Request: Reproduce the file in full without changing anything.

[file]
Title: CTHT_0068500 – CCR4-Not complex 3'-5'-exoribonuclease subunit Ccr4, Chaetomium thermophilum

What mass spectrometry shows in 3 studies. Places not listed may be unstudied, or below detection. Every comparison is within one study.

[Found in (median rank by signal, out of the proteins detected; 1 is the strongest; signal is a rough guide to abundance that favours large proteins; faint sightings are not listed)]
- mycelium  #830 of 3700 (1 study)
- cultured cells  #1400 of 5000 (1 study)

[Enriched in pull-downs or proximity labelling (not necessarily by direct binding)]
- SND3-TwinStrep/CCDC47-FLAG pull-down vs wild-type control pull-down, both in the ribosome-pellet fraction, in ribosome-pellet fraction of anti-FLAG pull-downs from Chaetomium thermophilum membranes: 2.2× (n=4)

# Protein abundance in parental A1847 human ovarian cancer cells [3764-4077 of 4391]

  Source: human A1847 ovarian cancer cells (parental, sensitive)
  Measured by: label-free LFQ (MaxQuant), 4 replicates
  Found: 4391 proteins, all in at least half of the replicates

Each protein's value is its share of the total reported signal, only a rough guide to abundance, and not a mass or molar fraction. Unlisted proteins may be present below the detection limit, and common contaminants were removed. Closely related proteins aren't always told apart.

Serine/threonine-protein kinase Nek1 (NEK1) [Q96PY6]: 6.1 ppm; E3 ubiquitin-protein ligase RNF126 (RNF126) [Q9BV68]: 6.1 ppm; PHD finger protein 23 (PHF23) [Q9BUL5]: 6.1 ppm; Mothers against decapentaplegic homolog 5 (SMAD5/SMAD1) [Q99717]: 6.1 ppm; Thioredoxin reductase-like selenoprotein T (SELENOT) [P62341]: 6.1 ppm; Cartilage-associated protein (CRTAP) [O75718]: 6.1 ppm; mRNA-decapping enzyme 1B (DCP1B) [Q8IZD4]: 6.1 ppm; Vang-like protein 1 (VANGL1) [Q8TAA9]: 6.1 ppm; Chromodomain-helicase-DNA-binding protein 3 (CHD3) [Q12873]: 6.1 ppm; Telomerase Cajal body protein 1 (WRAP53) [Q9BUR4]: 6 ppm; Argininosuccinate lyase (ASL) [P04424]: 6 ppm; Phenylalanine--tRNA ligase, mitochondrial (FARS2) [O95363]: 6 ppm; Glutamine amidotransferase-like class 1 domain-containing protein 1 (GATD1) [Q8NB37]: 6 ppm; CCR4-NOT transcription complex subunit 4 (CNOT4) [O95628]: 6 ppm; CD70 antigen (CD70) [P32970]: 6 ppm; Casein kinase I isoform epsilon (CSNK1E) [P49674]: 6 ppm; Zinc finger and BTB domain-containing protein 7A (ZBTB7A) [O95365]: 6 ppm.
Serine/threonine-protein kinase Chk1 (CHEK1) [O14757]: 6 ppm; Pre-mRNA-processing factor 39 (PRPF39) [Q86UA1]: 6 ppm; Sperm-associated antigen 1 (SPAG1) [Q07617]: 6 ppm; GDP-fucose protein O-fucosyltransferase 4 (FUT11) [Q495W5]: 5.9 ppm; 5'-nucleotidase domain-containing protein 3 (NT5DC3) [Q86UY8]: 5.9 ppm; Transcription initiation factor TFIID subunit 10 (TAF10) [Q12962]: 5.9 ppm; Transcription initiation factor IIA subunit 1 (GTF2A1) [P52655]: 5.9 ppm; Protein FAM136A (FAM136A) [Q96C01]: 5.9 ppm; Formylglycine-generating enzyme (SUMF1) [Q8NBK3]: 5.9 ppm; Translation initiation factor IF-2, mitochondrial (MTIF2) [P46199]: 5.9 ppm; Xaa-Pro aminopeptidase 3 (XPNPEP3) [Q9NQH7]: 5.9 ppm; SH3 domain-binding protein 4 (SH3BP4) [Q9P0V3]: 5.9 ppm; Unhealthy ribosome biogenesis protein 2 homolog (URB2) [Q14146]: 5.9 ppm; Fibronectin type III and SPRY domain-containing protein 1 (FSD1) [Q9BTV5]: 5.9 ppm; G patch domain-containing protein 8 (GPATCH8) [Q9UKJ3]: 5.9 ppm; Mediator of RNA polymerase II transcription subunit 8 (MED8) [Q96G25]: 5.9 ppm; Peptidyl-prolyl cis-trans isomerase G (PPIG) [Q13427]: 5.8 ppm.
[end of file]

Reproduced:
Title: CTHT_0068500 – CCR4-Not complex 3'-5'-exoribonuclease subunit Ccr4, Chaetomium thermophilum

What mass spectrometry shows in 3 studies. Places not listed may be unstudied, or below detection. Every comparison is within one study.

[Found in (median rank by signal, out of the proteins detected; 1 is the strongest; signal is a rough guide to abundance that favours large proteins; faint sightings are not listed)]
- mycelium  #830 of 3700 (1 study)
- cultured cells  #1400 of 5000 (1 study)

[Enriched in pull-downs or proximity labelling (not necessarily by direct binding)]
- SND3-TwinStrep/CCDC47-FLAG pull-down vs wild-type control pull-down, both in the ribosome-pellet fraction, in ribosome-pellet fraction of anti-FLAG pull-downs from Chaetomium thermophilum membranes: 2.2× (n=4)

# Protein abundance in parental A1847 human ovarian cancer cells [3764-4077 of 4391]

  Source: human A1847 ovarian cancer cells (parental, sensitive)
  Measured by: label-free LFQ (MaxQuant), 4 replicates
  Found: 4391 proteins, all in at least half of the replicates

Each protein's value is its share of the total reported signal, only a rough guide to abundance, and not a mass or molar fraction. Unlisted proteins may be present below the detection limit, and common contaminants were removed. Closely related proteins aren't always told apart.

Serine/threonine-protein kinase Nek1 (NEK1) [Q96PY6]: 6.1 ppm; E3 ubiquitin-protein ligase RNF126 (RNF126) [Q9BV68]: 6.1 ppm; PHD finger protein 23 (PHF23) [Q9BUL5]: 6.1 ppm; Mothers against decapentaplegic homolog 5 (SMAD5/SMAD1) [Q99717]: 6.1 ppm; Thioredoxin reductase-like selenoprotein T (SELENOT) [P62341]: 6.1 ppm; Cartilage-associated protein (CRTAP) [O75718]: 6.1 ppm; mRNA-decapping enzyme 1B (DCP1B) [Q8IZD4]: 6.1 ppm; Vang-like protein 1 (VANGL1) [Q8TAA9]: 6.1 ppm; Chromodomain-helicase-DNA-binding protein 3 (CHD3) [Q12873]: 6.1 ppm; Telomerase Cajal body protein 1 (WRAP53) [Q9BUR4]: 6 ppm; Argininosuccinate lyase (ASL) [P04424]: 6 ppm; Phenylalanine--tRNA ligase, mitochondrial (FARS2) [O95363]: 6 ppm; Glutamine amidotransferase-like class 1 domain-containing protein 1 (GATD1) [Q8NB37]: 6 ppm; CCR4-NOT transcription complex subunit 4 (CNOT4) [O95628]: 6 ppm; CD70 antigen (CD70) [P32970]: 6 ppm; Casein kinase I isoform epsilon (CSNK1E) [P49674]: 6 ppm; Zinc finger and BTB domain-containing protein 7A (ZBTB7A) [O95365]: 6 ppm.
Serine/threonine-protein kinase Chk1 (CHEK1) [O14757]: 6 ppm; Pre-mRNA-processing factor 39 (PRPF39) [Q86UA1]: 6 ppm; Sperm-associated antigen 1 (SPAG1) [Q07617]: 6 ppm; GDP-fucose protein O-fucosyltransferase 4 (FUT11) [Q495W5]: 5.9 ppm; 5'-nucleotidase domain-containing protein 3 (NT5DC3) [Q86UY8]: 5.9 ppm; Transcription initiation factor TFIID subunit 10 (TAF10) [Q12962]: 5.9 ppm; Transcription initiation factor IIA subunit 1 (GTF2A1) [P52655]: 5.9 ppm; Protein FAM136A (FAM136A) [Q96C01]: 5.9 ppm; Formylglycine-generating enzyme (SUMF1) [Q8NBK3]: 5.9 ppm; Translation initiation factor IF-2, mitochondrial (MTIF2) [P46199]: 5.9 ppm; Xaa-Pro aminopeptidase 3 (XPNPEP3) [Q9NQH7]: 5.9 ppm; SH3 domain-binding protein 4 (SH3BP4) [Q9P0V3]: 5.9 ppm; Unhealthy ribosome biogenesis protein 2 homolog (URB2) [Q14146]: 5.9 ppm; Fibronectin type III and SPRY domain-containing protein 1 (FSD1) [Q9BTV5]: 5.9 ppm; G patch domain-containing protein 8 (GPATCH8) [Q9UKJ3]: 5.9 ppm; Mediator of RNA polymerase II transcription subunit 8 (MED8) [Q96G25]: 5.9 ppm; Peptidyl-prolyl cis-trans isomerase G (PPIG) [Q13427]: 5.8 ppm.